The Difference Between Drugs and New Drugs
By Rob Camp
FDA announced approvals in early August of two fixed-dose combination (FDC) antiretroviral drug products for use with other antiretroviral agents for the treatment of HIV-1 infection. FDCs are combinations of two previously approved drugs in what is understood to be an easier form, in both cases one pill a day, like Comibivir® already on the market, a combination of retrovir (AZT) and lamivudine (3TC). The two new ones are GlaxoSmithKline’s Epzicom® and Gilead Sciences, Inc.’s Truvada®. These FDC approvals provide simplified dosing regimens for one component of HIV therapy. This paper will address what is known about Epzicom. While this new approval is a new and interesting option, it consists of previously approved, possibly previously taken and failed drugs, and is not, in and of itself, useful for everyone.
Epzicom is an FDC of the antiretroviral drugs abacavir sulfate (Ziagen®) 600 mg and lamivudine (Epivir®) 300 mg. Epzicom, one pill a day, is approved based on a large well-controlled clinical study (CNA30021 or Zodiac) that showed that abacavir dosed once daily had similar antiviral effect as abacavir dosed twice daily, both taken with lamivudine and efavirenz. The difference between Epzicom and ABC/3TC separately is two pills.
Epzicom is active against HIV in a variety of different patient groups. But use of abacavir (one of Epzicom’s components) has been associated with potentially fatal hypersensitivity reactions in a growing number of patients.
Regarding the issue of first line backbone of Epzicom vs Combivir, TAG sees no cost or safety benefits for Epzicom and we caution against GSK’s petition to place Epzicom as a first-line backbone.
TAG believes that the company’s application for approval of EpzicomQD for treatment of HIV infection in adults and adolescents was correctly approved by the FDA. However, the FDA should carefully monitor the company’s education programs for both doctors and patients. Studies of Epzicom leave some uncertainty about the relative benefits for it compared to other marketed NRTI backbones. In deciding whether to use any abacavir-containing regimen, physicians and patients should be aware that the existing double-nucleoside combinations of AZT/3TC (Combivir) or AZT/FTC, d4T/3TC (or d4T/FTC), TDF/FTC (Truvada, see accompanying paper), AZT/TDF, etc may be as useful as Epzicom, without the risk of hypersensitivity or “low genetic barrier” that could lead and has led to virologic failure.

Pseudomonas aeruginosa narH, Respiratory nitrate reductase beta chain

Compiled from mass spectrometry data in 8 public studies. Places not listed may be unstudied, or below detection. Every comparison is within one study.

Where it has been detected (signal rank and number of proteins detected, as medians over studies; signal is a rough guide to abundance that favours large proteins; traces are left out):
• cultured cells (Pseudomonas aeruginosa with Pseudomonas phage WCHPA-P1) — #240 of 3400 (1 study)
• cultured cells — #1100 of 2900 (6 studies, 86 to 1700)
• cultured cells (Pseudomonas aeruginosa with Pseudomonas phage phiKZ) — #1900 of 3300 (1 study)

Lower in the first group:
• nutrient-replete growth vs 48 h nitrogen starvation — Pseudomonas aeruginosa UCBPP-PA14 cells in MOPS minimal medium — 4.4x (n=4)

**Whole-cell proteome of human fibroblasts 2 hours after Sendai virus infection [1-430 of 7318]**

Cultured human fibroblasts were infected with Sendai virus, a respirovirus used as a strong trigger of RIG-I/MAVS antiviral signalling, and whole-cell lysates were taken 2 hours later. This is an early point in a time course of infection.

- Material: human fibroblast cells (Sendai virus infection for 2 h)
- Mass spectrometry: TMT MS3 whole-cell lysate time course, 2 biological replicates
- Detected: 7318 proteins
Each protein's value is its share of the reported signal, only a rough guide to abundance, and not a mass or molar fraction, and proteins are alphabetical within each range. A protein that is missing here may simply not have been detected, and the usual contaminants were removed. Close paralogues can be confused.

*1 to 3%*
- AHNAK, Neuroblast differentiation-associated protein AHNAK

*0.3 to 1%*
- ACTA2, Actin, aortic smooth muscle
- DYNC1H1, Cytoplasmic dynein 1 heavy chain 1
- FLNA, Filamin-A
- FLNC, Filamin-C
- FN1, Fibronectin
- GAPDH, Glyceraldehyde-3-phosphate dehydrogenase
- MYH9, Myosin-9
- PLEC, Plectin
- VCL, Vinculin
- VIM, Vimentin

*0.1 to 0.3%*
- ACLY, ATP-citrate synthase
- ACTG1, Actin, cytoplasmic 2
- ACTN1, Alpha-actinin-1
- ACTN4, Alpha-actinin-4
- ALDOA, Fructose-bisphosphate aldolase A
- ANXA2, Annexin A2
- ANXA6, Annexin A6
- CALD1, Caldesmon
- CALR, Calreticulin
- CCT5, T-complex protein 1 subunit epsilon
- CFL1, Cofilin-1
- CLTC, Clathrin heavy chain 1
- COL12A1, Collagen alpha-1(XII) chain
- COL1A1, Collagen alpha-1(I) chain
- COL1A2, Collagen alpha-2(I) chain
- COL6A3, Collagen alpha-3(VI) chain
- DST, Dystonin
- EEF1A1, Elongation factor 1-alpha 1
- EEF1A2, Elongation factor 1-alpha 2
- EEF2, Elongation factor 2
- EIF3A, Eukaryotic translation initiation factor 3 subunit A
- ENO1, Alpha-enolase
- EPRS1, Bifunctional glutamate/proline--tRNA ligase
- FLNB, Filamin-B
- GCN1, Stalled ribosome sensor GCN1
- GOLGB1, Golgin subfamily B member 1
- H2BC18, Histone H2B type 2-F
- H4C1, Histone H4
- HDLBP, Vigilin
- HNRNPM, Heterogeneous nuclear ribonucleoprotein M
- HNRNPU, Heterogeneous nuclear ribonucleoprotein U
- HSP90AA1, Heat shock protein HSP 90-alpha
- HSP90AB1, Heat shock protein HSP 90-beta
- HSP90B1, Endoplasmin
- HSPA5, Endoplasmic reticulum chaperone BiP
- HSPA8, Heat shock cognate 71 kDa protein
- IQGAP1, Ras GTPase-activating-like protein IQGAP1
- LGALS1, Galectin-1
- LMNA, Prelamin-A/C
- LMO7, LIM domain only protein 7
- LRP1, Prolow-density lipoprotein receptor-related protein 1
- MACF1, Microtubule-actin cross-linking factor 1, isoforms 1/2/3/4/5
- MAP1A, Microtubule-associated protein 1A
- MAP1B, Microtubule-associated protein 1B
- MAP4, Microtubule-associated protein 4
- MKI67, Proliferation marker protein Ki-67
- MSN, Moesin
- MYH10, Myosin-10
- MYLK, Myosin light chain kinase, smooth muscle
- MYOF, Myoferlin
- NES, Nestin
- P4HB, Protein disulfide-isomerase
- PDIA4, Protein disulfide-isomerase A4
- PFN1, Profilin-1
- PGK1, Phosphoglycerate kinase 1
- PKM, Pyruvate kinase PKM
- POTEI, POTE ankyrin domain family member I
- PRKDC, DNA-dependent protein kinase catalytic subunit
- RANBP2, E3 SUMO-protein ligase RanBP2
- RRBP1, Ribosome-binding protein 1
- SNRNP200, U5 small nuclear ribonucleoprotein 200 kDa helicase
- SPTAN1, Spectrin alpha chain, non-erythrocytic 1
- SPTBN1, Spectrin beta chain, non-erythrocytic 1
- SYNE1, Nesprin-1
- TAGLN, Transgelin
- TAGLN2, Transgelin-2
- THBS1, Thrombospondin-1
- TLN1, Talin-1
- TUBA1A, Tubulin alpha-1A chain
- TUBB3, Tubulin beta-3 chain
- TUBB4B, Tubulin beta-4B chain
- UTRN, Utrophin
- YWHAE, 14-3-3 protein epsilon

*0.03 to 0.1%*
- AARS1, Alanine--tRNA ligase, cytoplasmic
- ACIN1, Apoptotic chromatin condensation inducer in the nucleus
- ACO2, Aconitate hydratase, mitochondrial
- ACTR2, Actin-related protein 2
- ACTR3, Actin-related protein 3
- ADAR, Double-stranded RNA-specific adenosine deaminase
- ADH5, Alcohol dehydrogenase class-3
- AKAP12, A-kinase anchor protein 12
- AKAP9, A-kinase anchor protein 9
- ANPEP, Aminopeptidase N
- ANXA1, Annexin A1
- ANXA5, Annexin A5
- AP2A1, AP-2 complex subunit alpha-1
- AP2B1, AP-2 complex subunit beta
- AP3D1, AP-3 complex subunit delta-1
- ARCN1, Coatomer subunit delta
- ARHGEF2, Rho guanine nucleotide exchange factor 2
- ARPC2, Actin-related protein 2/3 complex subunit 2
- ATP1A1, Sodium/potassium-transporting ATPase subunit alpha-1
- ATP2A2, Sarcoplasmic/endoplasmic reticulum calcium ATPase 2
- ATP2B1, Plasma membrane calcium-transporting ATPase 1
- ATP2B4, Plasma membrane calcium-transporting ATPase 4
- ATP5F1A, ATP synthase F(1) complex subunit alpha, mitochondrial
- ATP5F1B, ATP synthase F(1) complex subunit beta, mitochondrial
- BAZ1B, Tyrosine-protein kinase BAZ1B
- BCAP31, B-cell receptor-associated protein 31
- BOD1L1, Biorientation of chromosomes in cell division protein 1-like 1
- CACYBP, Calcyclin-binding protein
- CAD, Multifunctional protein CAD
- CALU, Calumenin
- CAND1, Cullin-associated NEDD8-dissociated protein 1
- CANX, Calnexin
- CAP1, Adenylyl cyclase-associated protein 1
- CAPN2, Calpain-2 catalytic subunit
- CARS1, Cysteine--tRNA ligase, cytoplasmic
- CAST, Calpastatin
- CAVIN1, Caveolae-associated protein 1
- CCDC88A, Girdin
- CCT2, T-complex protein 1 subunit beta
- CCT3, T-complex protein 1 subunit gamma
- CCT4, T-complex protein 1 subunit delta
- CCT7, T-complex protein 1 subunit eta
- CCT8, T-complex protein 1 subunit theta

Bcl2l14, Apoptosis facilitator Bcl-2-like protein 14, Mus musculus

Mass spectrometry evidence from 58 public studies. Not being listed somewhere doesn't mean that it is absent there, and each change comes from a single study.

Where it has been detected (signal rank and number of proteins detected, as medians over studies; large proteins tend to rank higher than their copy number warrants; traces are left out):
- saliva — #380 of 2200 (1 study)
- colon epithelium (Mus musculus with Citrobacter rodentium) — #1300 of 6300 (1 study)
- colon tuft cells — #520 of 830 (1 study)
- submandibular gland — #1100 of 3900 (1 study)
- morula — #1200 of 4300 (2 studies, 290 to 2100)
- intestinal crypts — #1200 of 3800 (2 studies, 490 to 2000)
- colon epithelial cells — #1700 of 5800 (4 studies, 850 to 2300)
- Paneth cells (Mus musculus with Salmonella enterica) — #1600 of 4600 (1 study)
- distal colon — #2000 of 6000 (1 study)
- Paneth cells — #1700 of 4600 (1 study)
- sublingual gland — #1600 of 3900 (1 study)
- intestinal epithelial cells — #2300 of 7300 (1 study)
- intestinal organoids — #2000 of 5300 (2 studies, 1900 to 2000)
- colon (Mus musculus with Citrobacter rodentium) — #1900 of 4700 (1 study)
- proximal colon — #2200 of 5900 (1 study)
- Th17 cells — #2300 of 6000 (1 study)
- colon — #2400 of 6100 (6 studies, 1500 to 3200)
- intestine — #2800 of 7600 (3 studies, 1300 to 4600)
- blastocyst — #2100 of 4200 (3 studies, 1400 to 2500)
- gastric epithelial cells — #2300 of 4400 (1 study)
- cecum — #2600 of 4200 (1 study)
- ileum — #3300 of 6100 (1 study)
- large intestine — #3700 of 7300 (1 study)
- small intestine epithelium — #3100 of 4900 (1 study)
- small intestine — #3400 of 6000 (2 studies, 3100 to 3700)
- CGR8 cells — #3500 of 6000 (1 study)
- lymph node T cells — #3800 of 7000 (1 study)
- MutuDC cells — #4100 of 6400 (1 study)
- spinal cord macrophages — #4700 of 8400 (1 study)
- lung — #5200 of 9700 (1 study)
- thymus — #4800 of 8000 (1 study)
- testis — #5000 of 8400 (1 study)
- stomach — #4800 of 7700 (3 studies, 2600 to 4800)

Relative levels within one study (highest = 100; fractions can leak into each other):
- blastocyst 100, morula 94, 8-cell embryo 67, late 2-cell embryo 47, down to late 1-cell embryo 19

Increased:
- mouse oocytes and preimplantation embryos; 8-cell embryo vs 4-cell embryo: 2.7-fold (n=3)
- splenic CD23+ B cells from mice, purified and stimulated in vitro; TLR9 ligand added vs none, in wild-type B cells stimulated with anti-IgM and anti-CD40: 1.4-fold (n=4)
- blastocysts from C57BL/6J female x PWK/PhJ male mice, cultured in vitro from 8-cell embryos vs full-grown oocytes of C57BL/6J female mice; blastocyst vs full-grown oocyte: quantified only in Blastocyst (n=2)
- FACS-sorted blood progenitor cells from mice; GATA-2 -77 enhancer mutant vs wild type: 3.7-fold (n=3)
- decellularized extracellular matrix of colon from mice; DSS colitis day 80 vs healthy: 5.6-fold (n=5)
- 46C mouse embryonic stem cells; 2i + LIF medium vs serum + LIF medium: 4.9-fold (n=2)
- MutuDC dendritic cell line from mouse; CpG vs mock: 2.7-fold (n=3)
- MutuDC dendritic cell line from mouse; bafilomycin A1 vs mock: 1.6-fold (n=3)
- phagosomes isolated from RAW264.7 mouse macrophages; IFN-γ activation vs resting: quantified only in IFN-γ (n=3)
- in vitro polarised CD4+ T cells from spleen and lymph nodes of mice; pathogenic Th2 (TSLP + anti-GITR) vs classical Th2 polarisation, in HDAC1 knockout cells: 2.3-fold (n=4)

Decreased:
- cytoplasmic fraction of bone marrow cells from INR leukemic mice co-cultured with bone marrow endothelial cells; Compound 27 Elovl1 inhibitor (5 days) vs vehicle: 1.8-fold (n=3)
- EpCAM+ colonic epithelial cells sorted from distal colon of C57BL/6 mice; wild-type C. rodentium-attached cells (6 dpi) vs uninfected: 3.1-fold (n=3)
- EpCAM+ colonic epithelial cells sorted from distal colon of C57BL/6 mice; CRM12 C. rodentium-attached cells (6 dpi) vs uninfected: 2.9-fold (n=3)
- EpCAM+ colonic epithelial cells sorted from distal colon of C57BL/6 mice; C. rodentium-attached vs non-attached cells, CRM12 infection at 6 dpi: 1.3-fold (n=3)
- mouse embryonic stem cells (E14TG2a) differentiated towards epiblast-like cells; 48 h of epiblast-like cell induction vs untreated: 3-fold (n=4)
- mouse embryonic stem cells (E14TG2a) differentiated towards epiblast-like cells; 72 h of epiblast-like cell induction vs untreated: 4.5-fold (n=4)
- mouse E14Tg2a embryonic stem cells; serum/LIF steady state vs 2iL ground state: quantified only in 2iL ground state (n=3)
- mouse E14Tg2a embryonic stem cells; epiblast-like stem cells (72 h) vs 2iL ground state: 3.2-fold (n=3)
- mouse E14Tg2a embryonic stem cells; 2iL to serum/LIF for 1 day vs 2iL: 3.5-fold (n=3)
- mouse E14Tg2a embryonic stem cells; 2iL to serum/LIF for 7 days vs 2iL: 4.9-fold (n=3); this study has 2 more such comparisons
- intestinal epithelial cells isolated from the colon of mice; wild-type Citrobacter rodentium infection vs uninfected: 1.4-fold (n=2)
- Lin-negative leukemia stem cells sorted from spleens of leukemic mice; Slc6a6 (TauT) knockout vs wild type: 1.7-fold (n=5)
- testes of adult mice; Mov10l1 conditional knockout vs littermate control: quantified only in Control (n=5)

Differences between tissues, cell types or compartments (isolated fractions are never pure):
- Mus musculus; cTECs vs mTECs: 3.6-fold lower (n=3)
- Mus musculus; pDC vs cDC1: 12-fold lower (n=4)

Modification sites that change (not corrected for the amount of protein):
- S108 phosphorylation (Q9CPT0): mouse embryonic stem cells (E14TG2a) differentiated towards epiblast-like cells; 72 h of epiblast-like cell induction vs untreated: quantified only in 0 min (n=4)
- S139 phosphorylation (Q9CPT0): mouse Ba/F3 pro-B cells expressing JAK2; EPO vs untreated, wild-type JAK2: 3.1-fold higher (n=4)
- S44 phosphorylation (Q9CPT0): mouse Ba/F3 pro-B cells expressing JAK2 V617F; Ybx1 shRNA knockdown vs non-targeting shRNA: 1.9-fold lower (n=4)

1. Activity and Efficacy
|ESS30009||Randomized, double-blind comparison of ABC/3TC + EFV vs ABC/3TC in treatment-naive||360||HIV-1 RNA <50 c/mL||Designed: 48 Weeks|
|CNA30021 (ZODIAC)||Randomized, double-blind trial of ABC QD vs ABC BID with 3TC QD and EFV QD in treatment-naïve||770||Non-inferiority of ABCOAD compared with ABC BID (95% CI), TLOVR||48 Weeks|
|CNA3014||Open label equivalence ABC + Com (lamivudine/ zidovudine) compared to indinavir/Com in treatment-naïve adults||342||HIV-1 RNA < 400 copies/mL and HIV-1 RNA < 50 copies/mL (95% CI)||48 Weeks|
|CAL30001||Randomized, open-label FDC vs ABC + 3TC both with TDF + an NNRTI or a PI after treatment failure||190||AAUCMB, Safety and tolerability, <400, <50, CD4 increases||48 Weeks|
|ESS30008||Open label, randomized FDC vs ABC/3TC BID + PI or NNRTI in experienced people||240||<400, tolerability, Efficacy, adherence, resistance||48 Weeks|
|ESS40001(CLASS)||ABC/3TC + EFV, AMP/r, or d4T in treatment naïve people||291||HIV-1 RNA < 400 copies/mL and HIV-1 RNA < 50 copies/mL (95% CI)||96 Weeks|
|CNA3005||Randomized, blinded ABC/Com vs Ind/Com in treatment naïve||262||Pop achieving < 400 and those achieving <50 c/mL, < and > 100,000.||48 Weeks|
A number of studies have shown that ABC/3TC, either twice a day or once a day, is no worse than the comparitor arms. The studies above have shown that ABC QD is no worse than ABC BID and that ABC/3TC QD is no worse than ABC/3TC BID. Of note, at least one non-inferiority study was powered on a 15% difference to mean equal, vs the normal 12%; also, in some publicly-presented studies, GSK used an analysis of “Intent to Treat Observed”, a methodology not valued by the FDA, where the significance of all non-virological failures can be underemphasized.
Epzicom has demonstrated activity in combination with Sustiva, Lexiva, Kaletra, Viracept and Reyataz. It has shown activity with AZT and d4T. BID vs QD had about 5% more CD4 gain.
When to use Epzicom?
|NOT with tenofovir (TDF). The probable low genetic barrier to resistance and a possible “overactive” transport mechanism (p-Gp efflux) leads quickly (by wk 12) to the appearance of K65R and the M184I/V either alone or together in up to 3/4 of people in ESS30009. 95% of people failed on ABC/3TC + TDF at 16 weeks. Even if a fourth drug is added, the resulting viral fitness after failure is going to be strong! Why is the ABC+TDF issue not a black box warning on the label?